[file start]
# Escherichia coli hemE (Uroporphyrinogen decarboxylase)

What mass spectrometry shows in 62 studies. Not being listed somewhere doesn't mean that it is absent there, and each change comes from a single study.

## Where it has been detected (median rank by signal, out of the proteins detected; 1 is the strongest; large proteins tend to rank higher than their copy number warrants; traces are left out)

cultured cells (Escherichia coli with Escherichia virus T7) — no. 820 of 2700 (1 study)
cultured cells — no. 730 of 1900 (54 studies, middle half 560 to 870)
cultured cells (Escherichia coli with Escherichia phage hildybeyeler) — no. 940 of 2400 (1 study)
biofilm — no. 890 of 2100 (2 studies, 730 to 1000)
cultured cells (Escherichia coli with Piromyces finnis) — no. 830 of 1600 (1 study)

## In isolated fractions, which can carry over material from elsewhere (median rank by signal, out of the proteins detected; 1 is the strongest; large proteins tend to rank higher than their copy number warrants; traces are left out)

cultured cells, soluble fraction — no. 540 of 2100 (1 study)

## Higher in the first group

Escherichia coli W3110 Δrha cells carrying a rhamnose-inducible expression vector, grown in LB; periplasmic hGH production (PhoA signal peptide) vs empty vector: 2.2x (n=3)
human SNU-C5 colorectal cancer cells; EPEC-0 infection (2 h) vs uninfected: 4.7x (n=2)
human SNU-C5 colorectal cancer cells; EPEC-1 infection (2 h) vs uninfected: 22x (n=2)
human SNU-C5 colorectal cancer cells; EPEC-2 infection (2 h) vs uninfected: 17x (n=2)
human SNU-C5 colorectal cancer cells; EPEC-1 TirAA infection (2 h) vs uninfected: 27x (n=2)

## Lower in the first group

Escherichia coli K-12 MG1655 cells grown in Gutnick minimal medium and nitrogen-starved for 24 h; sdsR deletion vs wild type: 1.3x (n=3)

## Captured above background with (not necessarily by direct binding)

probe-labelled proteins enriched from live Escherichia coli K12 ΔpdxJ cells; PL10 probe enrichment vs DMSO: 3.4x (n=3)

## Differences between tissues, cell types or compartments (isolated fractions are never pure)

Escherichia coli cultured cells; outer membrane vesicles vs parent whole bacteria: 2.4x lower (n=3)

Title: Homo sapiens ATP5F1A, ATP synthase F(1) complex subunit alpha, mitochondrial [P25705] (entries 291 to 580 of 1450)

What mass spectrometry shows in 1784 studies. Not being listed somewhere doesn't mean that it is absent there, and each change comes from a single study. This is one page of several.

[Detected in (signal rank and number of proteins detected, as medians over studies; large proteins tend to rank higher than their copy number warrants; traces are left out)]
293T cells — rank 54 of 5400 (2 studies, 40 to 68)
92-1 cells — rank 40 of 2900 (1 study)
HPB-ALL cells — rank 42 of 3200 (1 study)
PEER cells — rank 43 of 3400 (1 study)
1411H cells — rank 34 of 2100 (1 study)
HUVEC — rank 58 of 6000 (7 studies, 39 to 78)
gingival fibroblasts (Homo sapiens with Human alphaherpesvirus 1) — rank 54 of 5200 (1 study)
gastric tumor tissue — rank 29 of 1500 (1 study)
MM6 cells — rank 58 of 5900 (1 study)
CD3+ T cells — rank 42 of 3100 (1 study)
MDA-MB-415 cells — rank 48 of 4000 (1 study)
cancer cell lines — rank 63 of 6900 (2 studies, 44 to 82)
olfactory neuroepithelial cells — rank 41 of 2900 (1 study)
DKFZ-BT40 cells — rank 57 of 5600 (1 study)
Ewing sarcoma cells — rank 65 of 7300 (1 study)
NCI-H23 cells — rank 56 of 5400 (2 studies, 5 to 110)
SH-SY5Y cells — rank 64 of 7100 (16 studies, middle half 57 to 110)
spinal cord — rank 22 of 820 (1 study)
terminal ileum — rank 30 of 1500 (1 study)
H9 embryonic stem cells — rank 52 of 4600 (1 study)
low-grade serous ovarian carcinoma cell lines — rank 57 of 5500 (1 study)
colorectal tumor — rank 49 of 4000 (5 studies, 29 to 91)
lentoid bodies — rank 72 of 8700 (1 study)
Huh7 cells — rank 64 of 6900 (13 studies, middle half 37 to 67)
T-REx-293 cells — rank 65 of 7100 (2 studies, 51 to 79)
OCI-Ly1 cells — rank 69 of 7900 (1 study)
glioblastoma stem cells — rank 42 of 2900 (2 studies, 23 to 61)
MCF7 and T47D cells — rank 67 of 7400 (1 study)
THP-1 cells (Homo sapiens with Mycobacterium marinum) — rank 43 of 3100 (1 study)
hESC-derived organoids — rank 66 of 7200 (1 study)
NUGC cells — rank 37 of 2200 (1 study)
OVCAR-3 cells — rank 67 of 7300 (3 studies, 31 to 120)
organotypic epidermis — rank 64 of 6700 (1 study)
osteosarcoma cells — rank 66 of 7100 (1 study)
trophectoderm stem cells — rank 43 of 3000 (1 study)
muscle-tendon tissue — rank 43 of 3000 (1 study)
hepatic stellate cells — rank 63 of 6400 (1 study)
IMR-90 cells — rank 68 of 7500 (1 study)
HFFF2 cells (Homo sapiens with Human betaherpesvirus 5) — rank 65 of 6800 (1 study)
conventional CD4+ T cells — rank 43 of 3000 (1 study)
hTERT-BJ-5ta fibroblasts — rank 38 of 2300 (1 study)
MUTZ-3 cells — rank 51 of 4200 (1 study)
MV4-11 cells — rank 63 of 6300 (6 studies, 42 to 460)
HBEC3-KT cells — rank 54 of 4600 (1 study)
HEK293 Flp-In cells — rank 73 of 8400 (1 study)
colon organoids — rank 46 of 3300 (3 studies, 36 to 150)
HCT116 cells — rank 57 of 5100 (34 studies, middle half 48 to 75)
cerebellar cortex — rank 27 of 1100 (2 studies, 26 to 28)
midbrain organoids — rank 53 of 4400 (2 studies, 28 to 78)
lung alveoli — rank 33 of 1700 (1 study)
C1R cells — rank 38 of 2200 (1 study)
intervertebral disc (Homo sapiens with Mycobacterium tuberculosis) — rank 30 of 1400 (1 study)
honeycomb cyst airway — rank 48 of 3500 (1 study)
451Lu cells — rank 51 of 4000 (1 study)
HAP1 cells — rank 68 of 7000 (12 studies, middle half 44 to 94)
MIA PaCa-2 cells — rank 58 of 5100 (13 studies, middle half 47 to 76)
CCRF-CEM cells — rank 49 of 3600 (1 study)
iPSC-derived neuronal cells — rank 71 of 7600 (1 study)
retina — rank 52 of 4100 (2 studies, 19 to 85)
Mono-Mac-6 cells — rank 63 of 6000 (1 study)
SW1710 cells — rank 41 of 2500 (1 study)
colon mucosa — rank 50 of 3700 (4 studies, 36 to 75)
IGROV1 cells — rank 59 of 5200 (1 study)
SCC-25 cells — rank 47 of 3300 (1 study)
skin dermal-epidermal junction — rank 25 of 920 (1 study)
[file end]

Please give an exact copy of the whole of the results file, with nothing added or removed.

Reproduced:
# Escherichia coli hemE (Uroporphyrinogen decarboxylase)

What mass spectrometry shows in 62 studies. Not being listed somewhere doesn't mean that it is absent there, and each change comes from a single study.

## Where it has been detected (median rank by signal, out of the proteins detected; 1 is the strongest; large proteins tend to rank higher than their copy number warrants; traces are left out)

cultured cells (Escherichia coli with Escherichia virus T7) — no. 820 of 2700 (1 study)
cultured cells — no. 730 of 1900 (54 studies, middle half 560 to 870)
cultured cells (Escherichia coli with Escherichia phage hildybeyeler) — no. 940 of 2400 (1 study)
biofilm — no. 890 of 2100 (2 studies, 730 to 1000)
cultured cells (Escherichia coli with Piromyces finnis) — no. 830 of 1600 (1 study)

## In isolated fractions, which can carry over material from elsewhere (median rank by signal, out of the proteins detected; 1 is the strongest; large proteins tend to rank higher than their copy number warrants; traces are left out)

cultured cells, soluble fraction — no. 540 of 2100 (1 study)

## Higher in the first group

Escherichia coli W3110 Δrha cells carrying a rhamnose-inducible expression vector, grown in LB; periplasmic hGH production (PhoA signal peptide) vs empty vector: 2.2x (n=3)
human SNU-C5 colorectal cancer cells; EPEC-0 infection (2 h) vs uninfected: 4.7x (n=2)
human SNU-C5 colorectal cancer cells; EPEC-1 infection (2 h) vs uninfected: 22x (n=2)
human SNU-C5 colorectal cancer cells; EPEC-2 infection (2 h) vs uninfected: 17x (n=2)
human SNU-C5 colorectal cancer cells; EPEC-1 TirAA infection (2 h) vs uninfected: 27x (n=2)

## Lower in the first group

Escherichia coli K-12 MG1655 cells grown in Gutnick minimal medium and nitrogen-starved for 24 h; sdsR deletion vs wild type: 1.3x (n=3)

## Captured above background with (not necessarily by direct binding)

probe-labelled proteins enriched from live Escherichia coli K12 ΔpdxJ cells; PL10 probe enrichment vs DMSO: 3.4x (n=3)

## Differences between tissues, cell types or compartments (isolated fractions are never pure)

Escherichia coli cultured cells; outer membrane vesicles vs parent whole bacteria: 2.4x lower (n=3)

Title: Homo sapiens ATP5F1A, ATP synthase F(1) complex subunit alpha, mitochondrial [P25705] (entries 291 to 580 of 1450)

What mass spectrometry shows in 1784 studies. Not being listed somewhere doesn't mean that it is absent there, and each change comes from a single study. This is one page of several.

[Detected in (signal rank and number of proteins detected, as medians over studies; large proteins tend to rank higher than their copy number warrants; traces are left out)]
293T cells — rank 54 of 5400 (2 studies, 40 to 68)
92-1 cells — rank 40 of 2900 (1 study)
HPB-ALL cells — rank 42 of 3200 (1 study)
PEER cells — rank 43 of 3400 (1 study)
1411H cells — rank 34 of 2100 (1 study)
HUVEC — rank 58 of 6000 (7 studies, 39 to 78)
gingival fibroblasts (Homo sapiens with Human alphaherpesvirus 1) — rank 54 of 5200 (1 study)
gastric tumor tissue — rank 29 of 1500 (1 study)
MM6 cells — rank 58 of 5900 (1 study)
CD3+ T cells — rank 42 of 3100 (1 study)
MDA-MB-415 cells — rank 48 of 4000 (1 study)
cancer cell lines — rank 63 of 6900 (2 studies, 44 to 82)
olfactory neuroepithelial cells — rank 41 of 2900 (1 study)
DKFZ-BT40 cells — rank 57 of 5600 (1 study)
Ewing sarcoma cells — rank 65 of 7300 (1 study)
NCI-H23 cells — rank 56 of 5400 (2 studies, 5 to 110)
SH-SY5Y cells — rank 64 of 7100 (16 studies, middle half 57 to 110)
spinal cord — rank 22 of 820 (1 study)
terminal ileum — rank 30 of 1500 (1 study)
H9 embryonic stem cells — rank 52 of 4600 (1 study)
low-grade serous ovarian carcinoma cell lines — rank 57 of 5500 (1 study)
colorectal tumor — rank 49 of 4000 (5 studies, 29 to 91)
lentoid bodies — rank 72 of 8700 (1 study)
Huh7 cells — rank 64 of 6900 (13 studies, middle half 37 to 67)
T-REx-293 cells — rank 65 of 7100 (2 studies, 51 to 79)
OCI-Ly1 cells — rank 69 of 7900 (1 study)
glioblastoma stem cells — rank 42 of 2900 (2 studies, 23 to 61)
MCF7 and T47D cells — rank 67 of 7400 (1 study)
THP-1 cells (Homo sapiens with Mycobacterium marinum) — rank 43 of 3100 (1 study)
hESC-derived organoids — rank 66 of 7200 (1 study)
NUGC cells — rank 37 of 2200 (1 study)
OVCAR-3 cells — rank 67 of 7300 (3 studies, 31 to 120)
organotypic epidermis — rank 64 of 6700 (1 study)
osteosarcoma cells — rank 66 of 7100 (1 study)
trophectoderm stem cells — rank 43 of 3000 (1 study)
muscle-tendon tissue — rank 43 of 3000 (1 study)
hepatic stellate cells — rank 63 of 6400 (1 study)
IMR-90 cells — rank 68 of 7500 (1 study)
HFFF2 cells (Homo sapiens with Human betaherpesvirus 5) — rank 65 of 6800 (1 study)
conventional CD4+ T cells — rank 43 of 3000 (1 study)
hTERT-BJ-5ta fibroblasts — rank 38 of 2300 (1 study)
MUTZ-3 cells — rank 51 of 4200 (1 study)
MV4-11 cells — rank 63 of 6300 (6 studies, 42 to 460)
HBEC3-KT cells — rank 54 of 4600 (1 study)
HEK293 Flp-In cells — rank 73 of 8400 (1 study)
colon organoids — rank 46 of 3300 (3 studies, 36 to 150)
HCT116 cells — rank 57 of 5100 (34 studies, middle half 48 to 75)
cerebellar cortex — rank 27 of 1100 (2 studies, 26 to 28)
midbrain organoids — rank 53 of 4400 (2 studies, 28 to 78)
lung alveoli — rank 33 of 1700 (1 study)
C1R cells — rank 38 of 2200 (1 study)
intervertebral disc (Homo sapiens with Mycobacterium tuberculosis) — rank 30 of 1400 (1 study)
honeycomb cyst airway — rank 48 of 3500 (1 study)
451Lu cells — rank 51 of 4000 (1 study)
HAP1 cells — rank 68 of 7000 (12 studies, middle half 44 to 94)
MIA PaCa-2 cells — rank 58 of 5100 (13 studies, middle half 47 to 76)
CCRF-CEM cells — rank 49 of 3600 (1 study)
iPSC-derived neuronal cells — rank 71 of 7600 (1 study)
retina — rank 52 of 4100 (2 studies, 19 to 85)
Mono-Mac-6 cells — rank 63 of 6000 (1 study)
SW1710 cells — rank 41 of 2500 (1 study)
colon mucosa — rank 50 of 3700 (4 studies, 36 to 75)
IGROV1 cells — rank 59 of 5200 (1 study)
SCC-25 cells — rank 47 of 3300 (1 study)
skin dermal-epidermal junction — rank 25 of 920 (1 study)